# 1. Purpose

Solve 100 past questions that beginners and intermediates should solve in Python. The goal is to turn light blue by the time you finish solving everything.

# 2. Summary

Permutation problems can often be solved by using `itertools` well. `permutaions`When`combination`When`product`I use it a lot, so I learned this area by trying various sample data.

# 3. Main story

## 015 --017 Full search: Permutation full search

``````
N = int(input())
towns = [tuple(map(int, input().split())) for _ in range(N)]

total_distance = 0
count = 0
for start in range(N-1):
for end in range(start+1, N):
start_x, start_y = towns[start]
end_x, end_y = towns[end]

total_distance += ((end_x - start_x)**2 + (end_y - start_y)**2)**0.5
count += 1

# factor = math.factorial(N)Then
# answer = total_distance * (factor * (N - 1) / count) /It becomes a factor and the formula can be transformed as follows
answer = total_distance * ((N - 1) / count)

``````

There are various calculation methods here. To be honest, I enumerate all the arrangements with ` permutation`, find the distance in all, and take the average. I think this will still work, but I tried it as an answer with a little less calculation. The policy is

1. Sum the distances of all two point combinations
2. The answer is this sum multiplied by `` `(N -1) / number of combinations` `.

is The above 2 is derived from the expression transformation left as a comment in the code.

``````import itertools

N = int(input())
P = tuple(map(int, input().split()))
Q = tuple(map(int, input().split()))

count = 1
for p in itertools.permutations(range(1, N+1)):

if p == P:
count_P = count
if p == Q:
count_Q = count

count += 1

ans = abs(count_P - count_Q)
print(ans)

``````

Believe that python's `itertools.permutations` will list them in lexicographic order (!) I'll write it straightforwardly. The policy is

1. Enumerate permutations from 1 to N with `itertools.permutations`
2. Count the counts to enumerate and record ``count_P``` and` `count_Q``` where P and Q match.
3. The answer is the difference between the two

is. `itertools`If you don't have one, you'll have to think a little more, but it's convenient, so I used it without thinking.

### 017. ALDS_13_A-8 Queens Problem

``````
import itertools
import copy

for i in range(1, 8):
if 0 <= c+i and c+i < 8:
grid[r][c+i] = -1 #right
if 0 <= c-i and c-i < 8:
grid[r][c-i] = -1 #left
if 0 <= r+i and r+i < 8:
grid[r+i][c] = -1 #under
if 0 <= r-i and r-i < 8:
grid[r-i][c] = -1 #Up
if 0 <= r-i and r-i < 8 and 0 <= c+i and c+i < 8:
if grid[r-i][c+i] == 9:
continue
grid[r-i][c+i] = -1 #Upper right
if 0 <= r+i and r+i < 8 and 0 <= c+i and c+i < 8:
if grid[r+i][c+i] == 9:
continue
grid[r+i][c+i] = -1 #Lower right
if 0 <= r+i and r+i < 8 and 0 <= c-i and c-i < 8:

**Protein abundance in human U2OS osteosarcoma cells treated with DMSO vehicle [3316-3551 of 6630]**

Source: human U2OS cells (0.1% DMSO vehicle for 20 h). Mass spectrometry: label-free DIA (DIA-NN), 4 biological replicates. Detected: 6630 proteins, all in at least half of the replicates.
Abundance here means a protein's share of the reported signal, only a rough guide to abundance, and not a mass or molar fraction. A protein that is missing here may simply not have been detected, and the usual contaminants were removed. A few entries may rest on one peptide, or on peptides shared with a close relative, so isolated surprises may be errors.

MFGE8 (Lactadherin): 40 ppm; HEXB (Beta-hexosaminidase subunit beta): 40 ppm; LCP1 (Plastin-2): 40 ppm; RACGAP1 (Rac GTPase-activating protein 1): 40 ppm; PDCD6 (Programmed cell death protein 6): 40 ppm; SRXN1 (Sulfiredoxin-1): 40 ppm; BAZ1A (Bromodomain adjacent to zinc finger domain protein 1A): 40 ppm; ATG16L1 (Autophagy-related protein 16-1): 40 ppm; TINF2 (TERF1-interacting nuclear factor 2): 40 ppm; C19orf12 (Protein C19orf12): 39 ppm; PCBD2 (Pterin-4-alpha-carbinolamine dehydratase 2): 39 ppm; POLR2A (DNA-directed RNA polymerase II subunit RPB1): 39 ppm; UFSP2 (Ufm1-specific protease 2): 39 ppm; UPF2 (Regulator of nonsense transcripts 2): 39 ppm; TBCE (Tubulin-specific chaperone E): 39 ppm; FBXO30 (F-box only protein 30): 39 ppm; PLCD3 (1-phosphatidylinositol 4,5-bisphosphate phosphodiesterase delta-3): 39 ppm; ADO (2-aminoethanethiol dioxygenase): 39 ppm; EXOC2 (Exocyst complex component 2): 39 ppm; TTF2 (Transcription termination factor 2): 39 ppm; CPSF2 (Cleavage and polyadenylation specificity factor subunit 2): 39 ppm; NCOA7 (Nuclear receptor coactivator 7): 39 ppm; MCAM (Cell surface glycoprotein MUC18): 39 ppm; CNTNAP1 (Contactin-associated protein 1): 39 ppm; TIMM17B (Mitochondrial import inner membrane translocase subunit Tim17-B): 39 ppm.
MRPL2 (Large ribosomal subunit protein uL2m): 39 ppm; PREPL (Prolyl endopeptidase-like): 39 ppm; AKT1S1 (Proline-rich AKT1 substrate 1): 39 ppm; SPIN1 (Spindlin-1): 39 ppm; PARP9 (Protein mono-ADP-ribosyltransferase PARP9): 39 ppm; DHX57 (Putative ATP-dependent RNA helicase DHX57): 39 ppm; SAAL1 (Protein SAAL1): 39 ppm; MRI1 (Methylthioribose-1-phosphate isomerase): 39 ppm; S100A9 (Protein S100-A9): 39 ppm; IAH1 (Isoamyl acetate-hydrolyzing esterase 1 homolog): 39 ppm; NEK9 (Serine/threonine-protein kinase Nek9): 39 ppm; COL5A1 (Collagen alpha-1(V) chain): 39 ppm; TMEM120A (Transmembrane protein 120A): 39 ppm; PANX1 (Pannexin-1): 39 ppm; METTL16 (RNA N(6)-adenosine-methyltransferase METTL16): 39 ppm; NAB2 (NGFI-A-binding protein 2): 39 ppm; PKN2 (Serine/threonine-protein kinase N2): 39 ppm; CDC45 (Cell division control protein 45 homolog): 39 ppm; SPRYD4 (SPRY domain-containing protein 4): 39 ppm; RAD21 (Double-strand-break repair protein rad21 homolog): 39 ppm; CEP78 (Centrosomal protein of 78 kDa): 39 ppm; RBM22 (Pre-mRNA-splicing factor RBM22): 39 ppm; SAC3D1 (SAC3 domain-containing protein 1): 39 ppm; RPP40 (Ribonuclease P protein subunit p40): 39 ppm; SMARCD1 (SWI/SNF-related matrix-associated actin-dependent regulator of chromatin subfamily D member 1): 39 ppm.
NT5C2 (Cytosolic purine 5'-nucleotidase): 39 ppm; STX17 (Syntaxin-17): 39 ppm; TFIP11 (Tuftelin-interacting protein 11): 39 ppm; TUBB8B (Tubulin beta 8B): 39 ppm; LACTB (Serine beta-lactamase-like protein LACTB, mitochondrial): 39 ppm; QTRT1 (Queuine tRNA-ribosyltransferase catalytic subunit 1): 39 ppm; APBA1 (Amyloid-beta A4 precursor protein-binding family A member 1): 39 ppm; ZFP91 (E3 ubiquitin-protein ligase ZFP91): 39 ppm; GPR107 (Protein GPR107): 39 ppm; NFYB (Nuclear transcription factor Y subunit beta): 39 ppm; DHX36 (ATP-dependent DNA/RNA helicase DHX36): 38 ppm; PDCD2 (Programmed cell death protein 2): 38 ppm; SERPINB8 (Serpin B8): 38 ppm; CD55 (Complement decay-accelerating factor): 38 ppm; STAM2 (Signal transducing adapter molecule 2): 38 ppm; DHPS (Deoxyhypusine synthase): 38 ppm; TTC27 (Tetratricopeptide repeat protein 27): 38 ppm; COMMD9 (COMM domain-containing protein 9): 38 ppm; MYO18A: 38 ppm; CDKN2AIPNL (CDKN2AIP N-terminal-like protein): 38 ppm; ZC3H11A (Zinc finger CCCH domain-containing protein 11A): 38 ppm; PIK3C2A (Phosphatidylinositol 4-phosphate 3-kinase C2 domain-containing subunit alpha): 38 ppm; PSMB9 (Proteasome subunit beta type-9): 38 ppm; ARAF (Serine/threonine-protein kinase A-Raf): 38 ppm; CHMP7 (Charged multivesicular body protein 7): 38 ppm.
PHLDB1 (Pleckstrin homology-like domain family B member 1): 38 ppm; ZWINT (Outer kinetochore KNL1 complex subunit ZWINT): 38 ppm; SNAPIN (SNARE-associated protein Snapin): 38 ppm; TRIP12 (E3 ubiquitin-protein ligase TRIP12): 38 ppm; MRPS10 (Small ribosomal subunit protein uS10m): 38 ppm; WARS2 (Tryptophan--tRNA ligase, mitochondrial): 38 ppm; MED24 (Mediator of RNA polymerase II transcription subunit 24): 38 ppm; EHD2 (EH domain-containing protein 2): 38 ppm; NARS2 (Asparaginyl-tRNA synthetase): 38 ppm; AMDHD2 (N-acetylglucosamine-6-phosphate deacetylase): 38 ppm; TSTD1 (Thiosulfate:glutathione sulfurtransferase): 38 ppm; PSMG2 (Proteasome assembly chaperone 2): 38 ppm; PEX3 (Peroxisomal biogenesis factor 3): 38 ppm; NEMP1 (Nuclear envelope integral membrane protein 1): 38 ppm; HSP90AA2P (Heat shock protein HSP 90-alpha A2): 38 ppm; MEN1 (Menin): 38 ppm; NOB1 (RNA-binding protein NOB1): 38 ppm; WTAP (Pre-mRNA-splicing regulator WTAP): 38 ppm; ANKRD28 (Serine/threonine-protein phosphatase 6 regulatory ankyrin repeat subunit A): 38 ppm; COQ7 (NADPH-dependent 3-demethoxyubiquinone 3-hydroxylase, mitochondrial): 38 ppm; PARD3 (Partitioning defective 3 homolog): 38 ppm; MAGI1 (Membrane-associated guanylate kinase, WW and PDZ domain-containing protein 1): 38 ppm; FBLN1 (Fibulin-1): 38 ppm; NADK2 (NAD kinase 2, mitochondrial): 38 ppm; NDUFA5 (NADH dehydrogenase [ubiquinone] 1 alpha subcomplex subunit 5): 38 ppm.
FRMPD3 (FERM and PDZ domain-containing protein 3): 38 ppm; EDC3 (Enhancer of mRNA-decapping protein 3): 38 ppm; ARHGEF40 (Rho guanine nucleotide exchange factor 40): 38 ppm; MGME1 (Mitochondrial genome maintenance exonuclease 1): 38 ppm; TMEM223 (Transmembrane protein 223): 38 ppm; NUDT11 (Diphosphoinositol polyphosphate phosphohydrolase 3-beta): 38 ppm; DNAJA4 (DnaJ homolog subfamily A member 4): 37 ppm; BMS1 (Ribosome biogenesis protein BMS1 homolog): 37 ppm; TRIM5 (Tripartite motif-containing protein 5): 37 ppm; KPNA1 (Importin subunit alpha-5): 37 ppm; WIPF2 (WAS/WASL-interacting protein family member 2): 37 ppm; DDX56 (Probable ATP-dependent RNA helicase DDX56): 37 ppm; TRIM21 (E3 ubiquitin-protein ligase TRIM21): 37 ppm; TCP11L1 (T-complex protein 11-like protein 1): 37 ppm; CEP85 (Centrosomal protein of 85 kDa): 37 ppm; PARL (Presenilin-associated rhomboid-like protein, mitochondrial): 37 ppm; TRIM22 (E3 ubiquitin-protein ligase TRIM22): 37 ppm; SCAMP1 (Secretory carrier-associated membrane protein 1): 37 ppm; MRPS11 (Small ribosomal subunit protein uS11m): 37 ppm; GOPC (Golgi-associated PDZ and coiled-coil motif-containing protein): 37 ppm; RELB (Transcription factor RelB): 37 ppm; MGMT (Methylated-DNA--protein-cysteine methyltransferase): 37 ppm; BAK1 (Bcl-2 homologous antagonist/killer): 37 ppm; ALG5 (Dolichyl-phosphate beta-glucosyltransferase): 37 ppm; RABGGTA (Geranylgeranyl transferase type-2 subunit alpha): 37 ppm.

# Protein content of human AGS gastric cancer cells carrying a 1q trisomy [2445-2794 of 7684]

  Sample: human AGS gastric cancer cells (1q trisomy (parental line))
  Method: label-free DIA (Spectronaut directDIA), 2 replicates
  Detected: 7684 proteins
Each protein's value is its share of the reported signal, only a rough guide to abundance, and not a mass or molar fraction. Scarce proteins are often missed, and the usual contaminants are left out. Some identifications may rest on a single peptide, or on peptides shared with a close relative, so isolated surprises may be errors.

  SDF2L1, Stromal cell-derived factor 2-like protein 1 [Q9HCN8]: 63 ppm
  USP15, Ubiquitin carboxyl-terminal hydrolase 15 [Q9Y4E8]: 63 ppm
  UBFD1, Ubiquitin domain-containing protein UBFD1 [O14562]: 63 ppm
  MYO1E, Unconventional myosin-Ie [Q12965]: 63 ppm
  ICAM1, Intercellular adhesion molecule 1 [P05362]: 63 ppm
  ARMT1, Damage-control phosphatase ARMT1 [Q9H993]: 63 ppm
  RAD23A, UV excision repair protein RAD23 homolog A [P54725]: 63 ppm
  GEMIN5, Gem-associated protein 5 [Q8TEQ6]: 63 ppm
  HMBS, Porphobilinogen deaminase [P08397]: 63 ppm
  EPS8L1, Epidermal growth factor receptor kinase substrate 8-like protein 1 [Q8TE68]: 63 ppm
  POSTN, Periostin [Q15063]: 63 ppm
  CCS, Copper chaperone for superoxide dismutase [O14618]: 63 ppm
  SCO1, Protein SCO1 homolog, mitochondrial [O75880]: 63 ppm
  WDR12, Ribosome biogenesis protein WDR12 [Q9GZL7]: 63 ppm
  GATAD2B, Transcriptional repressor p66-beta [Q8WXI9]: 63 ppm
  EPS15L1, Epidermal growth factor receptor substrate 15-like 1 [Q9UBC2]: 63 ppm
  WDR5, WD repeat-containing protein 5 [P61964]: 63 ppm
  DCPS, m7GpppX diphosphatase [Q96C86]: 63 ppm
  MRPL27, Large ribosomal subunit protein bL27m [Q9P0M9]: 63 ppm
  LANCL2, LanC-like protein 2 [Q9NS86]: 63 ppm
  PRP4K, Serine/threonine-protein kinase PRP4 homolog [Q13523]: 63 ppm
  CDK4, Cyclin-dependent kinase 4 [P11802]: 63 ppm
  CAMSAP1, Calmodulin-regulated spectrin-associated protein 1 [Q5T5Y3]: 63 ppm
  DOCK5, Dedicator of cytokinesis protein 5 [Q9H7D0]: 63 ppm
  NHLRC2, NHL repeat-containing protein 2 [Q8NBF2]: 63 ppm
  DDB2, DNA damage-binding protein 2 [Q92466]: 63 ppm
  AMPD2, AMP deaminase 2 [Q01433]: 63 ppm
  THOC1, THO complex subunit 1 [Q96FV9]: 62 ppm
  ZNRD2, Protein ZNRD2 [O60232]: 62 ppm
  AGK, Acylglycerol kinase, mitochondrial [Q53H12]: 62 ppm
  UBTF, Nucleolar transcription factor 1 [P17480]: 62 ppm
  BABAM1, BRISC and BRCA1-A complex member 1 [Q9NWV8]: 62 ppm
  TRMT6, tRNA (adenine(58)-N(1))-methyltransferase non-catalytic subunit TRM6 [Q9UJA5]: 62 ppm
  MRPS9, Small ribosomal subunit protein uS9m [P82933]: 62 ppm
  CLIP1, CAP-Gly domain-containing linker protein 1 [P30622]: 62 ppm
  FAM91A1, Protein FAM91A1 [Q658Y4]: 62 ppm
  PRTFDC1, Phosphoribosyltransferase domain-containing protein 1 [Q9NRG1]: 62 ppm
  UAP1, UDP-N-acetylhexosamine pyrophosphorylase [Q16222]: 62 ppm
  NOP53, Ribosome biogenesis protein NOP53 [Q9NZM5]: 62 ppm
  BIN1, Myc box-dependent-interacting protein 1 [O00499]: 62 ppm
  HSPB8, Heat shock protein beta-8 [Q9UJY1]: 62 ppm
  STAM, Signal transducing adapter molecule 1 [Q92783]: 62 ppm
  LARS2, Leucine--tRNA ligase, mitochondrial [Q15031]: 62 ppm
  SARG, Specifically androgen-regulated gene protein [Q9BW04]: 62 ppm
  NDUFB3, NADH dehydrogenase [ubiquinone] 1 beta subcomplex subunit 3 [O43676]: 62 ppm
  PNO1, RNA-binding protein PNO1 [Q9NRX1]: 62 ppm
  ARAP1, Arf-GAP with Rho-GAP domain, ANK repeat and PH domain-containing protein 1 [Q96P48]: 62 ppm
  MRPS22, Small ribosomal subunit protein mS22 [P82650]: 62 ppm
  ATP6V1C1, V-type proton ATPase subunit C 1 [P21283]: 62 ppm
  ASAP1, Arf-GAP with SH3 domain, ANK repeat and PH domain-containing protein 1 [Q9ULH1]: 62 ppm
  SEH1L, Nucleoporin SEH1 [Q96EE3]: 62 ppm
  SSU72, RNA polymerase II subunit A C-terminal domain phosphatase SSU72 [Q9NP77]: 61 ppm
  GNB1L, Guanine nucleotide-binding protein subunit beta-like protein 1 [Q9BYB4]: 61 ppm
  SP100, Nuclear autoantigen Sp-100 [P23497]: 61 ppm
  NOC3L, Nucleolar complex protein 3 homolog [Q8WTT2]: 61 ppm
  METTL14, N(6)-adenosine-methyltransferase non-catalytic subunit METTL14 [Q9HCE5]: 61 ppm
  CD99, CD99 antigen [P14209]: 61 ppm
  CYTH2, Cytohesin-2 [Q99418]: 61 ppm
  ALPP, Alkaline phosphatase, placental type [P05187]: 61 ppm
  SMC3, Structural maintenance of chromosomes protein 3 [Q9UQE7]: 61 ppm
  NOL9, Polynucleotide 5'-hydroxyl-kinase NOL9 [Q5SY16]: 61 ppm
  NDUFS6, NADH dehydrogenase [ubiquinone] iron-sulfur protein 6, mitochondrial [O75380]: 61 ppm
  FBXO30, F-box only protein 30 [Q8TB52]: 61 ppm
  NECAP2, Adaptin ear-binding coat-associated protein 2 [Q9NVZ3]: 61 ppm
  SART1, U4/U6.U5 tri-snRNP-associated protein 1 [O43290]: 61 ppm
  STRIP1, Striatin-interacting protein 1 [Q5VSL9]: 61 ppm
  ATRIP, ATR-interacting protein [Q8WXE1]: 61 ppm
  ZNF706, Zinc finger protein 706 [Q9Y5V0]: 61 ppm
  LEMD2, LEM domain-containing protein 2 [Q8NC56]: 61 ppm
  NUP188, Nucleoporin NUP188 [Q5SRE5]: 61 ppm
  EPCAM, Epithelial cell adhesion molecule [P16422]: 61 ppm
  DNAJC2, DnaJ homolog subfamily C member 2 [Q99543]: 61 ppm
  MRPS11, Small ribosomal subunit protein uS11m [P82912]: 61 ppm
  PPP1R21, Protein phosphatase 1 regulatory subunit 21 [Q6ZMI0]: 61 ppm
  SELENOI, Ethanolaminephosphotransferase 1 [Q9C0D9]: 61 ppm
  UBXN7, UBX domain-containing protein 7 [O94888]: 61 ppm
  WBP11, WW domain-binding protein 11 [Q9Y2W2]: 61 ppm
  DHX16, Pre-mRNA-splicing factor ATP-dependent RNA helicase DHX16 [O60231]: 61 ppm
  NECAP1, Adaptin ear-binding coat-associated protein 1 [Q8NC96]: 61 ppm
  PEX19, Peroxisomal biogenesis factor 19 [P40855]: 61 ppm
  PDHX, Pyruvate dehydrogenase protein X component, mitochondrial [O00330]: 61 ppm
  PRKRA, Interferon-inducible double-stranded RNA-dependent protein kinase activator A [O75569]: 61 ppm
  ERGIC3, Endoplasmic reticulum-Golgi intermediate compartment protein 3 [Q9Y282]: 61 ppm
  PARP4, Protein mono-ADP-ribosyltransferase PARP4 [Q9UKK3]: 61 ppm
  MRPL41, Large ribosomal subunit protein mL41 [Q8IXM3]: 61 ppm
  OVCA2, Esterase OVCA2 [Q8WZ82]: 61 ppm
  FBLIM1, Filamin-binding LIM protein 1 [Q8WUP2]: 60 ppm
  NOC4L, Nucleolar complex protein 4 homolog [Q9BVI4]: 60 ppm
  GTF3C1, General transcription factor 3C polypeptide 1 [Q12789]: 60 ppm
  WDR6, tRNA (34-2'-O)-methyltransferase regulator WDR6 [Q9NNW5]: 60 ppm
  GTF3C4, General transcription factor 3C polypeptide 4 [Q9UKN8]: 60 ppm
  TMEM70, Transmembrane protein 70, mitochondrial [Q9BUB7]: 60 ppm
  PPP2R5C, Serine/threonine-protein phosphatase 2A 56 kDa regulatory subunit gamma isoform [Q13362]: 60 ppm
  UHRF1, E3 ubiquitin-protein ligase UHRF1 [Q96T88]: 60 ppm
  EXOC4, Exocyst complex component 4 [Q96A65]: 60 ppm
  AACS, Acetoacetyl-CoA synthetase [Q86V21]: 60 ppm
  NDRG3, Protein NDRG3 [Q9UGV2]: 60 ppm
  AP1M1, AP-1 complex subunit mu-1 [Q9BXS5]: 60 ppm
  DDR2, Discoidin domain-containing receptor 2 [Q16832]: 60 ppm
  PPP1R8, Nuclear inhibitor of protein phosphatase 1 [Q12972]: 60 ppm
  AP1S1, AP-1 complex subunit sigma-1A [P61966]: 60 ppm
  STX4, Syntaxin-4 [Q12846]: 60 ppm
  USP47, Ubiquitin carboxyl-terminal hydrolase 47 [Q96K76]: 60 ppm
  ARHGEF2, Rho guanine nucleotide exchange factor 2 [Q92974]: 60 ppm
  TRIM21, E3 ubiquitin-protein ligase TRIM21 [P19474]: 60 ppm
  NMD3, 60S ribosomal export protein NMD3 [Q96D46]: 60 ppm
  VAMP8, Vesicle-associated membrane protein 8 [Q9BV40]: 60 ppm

if grid[r+i][c-i]  == 9:
continue
grid[r+i][c-i] = -1 #Lower left
if 0 <= r-i and r-i < 8 and 0 <= c-i and c-i < 8:
if grid[r-i][c-i] == 9:
continue
grid[r-i][c-i] = -1 #upper left

grid[r][c] = 9 #myself

return grid

if __name__ == "__main__":

k = int(input())
grid = [[0] * 8 for _ in range(8)]
for _ in range(k):
r, c = map(int, input().split())

# 0~Try all 7 numbers in a permutation
#Think of the generated permutations as row numbers for subscripts and column numbers for elements
for perm in itertools.permutations(range(8)):
copy_grid = copy.deepcopy(grid) #Use a new grid every time
count = 0
for row, col in enumerate(perm):
if copy_grid[row][col] == -1:
break
if copy_grid[row][col] == 9:
continue

copy_grid[row][col] = 9
count += 1

if count == 8 - k: # 8-break if you put k queens
break

for row in range(8):
for col in range(8):
if copy_grid[row][col] == -1:
print('.', end='')
else:
print('Q', end='')
print()

``````

Originally I wrote it in Numpy, but can't AOJ use Numpy? I couldn't submit it due to an error, so I rewrote it with a normal list. The policy is

1. First, set the chess board to `` `grid```, set the position where the queen is located to 9, the part where the queen can attack is -1, and the other blank parts are 0.
2. Create a function ``flag_queen_load ()`` that updates the board when a queen is placed at a certain coordinate` `(r, c)` `.
3. After that, try all the placements to determine if they can be placed successfully.
4. When trying all the ways, enumerate the permutations from 0 to 7 with ```itertools.permutations (range (8)) `` `, and think of the generated permutations as row numbers for subscripts and column numbers for elements. Masu
5. After that, if the board is -1, you can not put it, so ``break```, if it is 9, it is OK, so` `continue```
6. The answer is when you can put a new queen `` `8-k``` times

is.

The function ``` flag_queen_load ()` `` is dirty, so I should have written it a little cleaner.